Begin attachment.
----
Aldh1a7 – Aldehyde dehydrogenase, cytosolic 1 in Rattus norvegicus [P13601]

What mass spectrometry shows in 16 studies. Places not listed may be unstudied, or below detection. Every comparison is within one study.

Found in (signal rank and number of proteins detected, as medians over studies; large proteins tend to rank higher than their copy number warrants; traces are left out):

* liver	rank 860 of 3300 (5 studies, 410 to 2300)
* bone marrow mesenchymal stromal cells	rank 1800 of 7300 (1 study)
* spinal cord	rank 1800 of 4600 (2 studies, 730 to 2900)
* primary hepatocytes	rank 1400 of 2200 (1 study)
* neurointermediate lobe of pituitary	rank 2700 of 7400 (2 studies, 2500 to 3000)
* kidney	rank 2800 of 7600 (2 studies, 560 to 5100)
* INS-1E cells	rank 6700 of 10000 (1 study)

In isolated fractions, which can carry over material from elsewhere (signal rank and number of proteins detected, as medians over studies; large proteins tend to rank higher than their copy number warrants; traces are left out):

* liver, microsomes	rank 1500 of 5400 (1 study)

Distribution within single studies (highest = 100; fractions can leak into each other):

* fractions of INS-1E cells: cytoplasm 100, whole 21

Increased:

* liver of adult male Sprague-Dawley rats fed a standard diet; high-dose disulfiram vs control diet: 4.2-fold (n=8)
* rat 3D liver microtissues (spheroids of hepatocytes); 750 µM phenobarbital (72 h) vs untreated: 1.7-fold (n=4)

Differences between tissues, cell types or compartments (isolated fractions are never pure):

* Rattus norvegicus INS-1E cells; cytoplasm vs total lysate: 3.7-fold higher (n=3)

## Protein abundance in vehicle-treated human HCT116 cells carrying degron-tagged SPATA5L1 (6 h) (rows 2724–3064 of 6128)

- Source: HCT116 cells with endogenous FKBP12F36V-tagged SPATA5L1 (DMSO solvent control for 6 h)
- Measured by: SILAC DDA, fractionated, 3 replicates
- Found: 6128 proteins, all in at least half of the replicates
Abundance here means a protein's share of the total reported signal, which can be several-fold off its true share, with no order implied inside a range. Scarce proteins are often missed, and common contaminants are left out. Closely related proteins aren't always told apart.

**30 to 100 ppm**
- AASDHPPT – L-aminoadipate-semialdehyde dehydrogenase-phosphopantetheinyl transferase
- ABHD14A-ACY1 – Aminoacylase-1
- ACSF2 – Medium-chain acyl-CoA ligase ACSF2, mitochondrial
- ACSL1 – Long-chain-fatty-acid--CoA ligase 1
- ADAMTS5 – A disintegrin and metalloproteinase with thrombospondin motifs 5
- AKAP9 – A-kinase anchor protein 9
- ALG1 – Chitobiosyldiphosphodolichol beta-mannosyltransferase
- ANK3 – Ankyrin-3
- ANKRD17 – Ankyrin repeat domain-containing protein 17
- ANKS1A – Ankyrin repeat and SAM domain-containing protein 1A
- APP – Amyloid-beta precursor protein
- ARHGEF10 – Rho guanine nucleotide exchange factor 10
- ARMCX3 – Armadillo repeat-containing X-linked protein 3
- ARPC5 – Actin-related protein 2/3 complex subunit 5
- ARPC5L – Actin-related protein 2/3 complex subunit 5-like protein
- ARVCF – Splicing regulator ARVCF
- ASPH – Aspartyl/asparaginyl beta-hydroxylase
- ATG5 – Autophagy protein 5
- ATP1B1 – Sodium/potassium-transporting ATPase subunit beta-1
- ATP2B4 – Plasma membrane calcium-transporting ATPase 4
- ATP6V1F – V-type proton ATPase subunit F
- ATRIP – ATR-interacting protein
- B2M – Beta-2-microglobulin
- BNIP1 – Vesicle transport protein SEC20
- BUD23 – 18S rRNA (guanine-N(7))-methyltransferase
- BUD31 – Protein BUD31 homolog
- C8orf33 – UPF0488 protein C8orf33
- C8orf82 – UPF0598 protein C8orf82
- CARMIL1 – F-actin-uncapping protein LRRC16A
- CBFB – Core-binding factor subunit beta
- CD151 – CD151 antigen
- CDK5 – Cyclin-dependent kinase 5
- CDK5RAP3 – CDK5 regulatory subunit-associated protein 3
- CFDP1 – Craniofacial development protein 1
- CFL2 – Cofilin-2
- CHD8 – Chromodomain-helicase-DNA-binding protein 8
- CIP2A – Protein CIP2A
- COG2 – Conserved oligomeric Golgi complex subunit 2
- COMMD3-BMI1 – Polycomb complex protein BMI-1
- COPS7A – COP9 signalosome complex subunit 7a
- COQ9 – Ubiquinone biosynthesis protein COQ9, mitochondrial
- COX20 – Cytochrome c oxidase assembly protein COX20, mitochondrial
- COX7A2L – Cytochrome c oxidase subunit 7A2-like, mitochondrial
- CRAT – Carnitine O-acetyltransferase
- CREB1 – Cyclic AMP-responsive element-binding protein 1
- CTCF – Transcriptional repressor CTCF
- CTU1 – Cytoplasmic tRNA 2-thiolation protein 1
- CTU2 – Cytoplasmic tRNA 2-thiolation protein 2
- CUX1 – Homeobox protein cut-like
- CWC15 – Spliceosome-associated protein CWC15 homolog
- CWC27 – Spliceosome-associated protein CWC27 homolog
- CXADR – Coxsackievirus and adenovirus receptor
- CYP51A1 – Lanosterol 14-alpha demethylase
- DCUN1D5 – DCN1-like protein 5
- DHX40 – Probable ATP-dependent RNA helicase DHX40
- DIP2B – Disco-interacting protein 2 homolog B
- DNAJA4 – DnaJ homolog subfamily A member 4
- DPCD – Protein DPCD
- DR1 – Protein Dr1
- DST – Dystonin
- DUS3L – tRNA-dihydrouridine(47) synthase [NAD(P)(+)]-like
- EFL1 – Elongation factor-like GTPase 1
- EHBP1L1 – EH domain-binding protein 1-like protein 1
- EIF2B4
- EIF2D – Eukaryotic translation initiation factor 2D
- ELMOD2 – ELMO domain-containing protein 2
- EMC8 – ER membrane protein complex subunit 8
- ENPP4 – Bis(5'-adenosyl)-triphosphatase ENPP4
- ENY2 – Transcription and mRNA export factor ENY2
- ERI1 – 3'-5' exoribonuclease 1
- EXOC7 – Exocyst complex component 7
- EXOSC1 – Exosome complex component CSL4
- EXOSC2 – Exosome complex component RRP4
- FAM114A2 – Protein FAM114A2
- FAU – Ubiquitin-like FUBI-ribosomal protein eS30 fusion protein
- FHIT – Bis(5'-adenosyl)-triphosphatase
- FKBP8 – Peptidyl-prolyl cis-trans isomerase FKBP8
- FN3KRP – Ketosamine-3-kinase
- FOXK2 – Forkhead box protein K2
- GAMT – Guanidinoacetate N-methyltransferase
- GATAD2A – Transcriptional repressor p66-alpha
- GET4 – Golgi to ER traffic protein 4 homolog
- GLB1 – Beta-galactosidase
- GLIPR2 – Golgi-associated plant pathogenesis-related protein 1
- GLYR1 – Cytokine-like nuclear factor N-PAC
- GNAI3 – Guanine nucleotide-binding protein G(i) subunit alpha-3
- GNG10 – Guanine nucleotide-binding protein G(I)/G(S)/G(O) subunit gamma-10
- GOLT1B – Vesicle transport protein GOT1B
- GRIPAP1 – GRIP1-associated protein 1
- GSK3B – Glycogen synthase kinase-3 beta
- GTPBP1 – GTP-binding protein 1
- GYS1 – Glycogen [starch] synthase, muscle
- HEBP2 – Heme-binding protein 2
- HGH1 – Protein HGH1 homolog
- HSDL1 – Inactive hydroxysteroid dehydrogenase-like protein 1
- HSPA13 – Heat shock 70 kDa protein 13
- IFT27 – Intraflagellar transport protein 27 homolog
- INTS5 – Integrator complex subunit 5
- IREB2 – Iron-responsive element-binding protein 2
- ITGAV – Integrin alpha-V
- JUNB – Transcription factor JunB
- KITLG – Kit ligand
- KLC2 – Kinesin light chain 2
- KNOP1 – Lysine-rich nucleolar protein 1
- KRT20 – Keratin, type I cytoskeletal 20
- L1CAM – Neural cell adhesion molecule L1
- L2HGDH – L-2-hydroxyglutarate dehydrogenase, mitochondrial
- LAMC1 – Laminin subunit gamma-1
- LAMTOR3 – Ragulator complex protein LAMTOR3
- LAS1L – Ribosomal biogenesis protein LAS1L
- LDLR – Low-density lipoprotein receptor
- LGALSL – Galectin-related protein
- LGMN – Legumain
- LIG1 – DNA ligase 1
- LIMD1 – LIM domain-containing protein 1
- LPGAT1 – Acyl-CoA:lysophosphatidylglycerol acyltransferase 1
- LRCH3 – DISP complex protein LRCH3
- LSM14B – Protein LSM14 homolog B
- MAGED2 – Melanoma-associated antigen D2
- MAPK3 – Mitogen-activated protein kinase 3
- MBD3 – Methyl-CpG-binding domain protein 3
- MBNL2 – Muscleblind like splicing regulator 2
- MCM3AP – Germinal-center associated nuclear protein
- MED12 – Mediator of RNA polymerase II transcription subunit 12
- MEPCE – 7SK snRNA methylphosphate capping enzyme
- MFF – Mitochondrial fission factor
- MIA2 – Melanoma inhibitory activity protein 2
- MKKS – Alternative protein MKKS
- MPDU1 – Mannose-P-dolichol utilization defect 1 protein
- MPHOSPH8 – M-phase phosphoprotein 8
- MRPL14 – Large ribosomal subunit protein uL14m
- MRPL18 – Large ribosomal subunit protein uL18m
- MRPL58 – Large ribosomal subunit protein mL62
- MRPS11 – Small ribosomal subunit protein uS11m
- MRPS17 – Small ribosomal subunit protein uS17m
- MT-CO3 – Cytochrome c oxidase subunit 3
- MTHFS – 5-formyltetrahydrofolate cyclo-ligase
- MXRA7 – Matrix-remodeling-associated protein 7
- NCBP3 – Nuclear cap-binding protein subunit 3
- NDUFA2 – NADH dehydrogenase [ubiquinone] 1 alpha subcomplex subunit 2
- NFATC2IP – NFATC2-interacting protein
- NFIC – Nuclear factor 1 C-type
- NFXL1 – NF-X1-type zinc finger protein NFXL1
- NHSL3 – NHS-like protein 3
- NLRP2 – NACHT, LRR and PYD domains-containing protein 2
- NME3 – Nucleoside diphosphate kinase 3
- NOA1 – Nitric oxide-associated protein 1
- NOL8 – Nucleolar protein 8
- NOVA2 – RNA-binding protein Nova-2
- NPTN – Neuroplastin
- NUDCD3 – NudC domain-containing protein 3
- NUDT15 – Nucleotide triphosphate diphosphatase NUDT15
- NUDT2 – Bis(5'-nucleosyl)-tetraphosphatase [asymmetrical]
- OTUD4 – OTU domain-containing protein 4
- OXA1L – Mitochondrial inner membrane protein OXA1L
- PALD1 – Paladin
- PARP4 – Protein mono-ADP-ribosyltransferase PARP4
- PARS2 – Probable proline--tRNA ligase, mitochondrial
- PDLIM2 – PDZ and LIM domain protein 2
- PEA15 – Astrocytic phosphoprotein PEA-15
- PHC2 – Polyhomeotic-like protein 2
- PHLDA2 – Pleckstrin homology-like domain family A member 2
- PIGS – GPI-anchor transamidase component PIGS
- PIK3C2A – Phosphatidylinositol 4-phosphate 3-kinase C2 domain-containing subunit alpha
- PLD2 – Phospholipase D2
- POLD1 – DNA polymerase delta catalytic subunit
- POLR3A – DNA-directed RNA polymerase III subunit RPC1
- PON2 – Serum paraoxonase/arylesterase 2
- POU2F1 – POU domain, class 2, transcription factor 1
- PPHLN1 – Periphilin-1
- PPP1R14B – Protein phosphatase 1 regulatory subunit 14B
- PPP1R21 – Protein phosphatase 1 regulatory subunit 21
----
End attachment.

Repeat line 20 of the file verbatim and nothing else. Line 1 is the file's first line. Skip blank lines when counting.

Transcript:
## Protein abundance in vehicle-treated human HCT116 cells carrying degron-tagged SPATA5L1 (6 h) (rows 2724–3064 of 6128)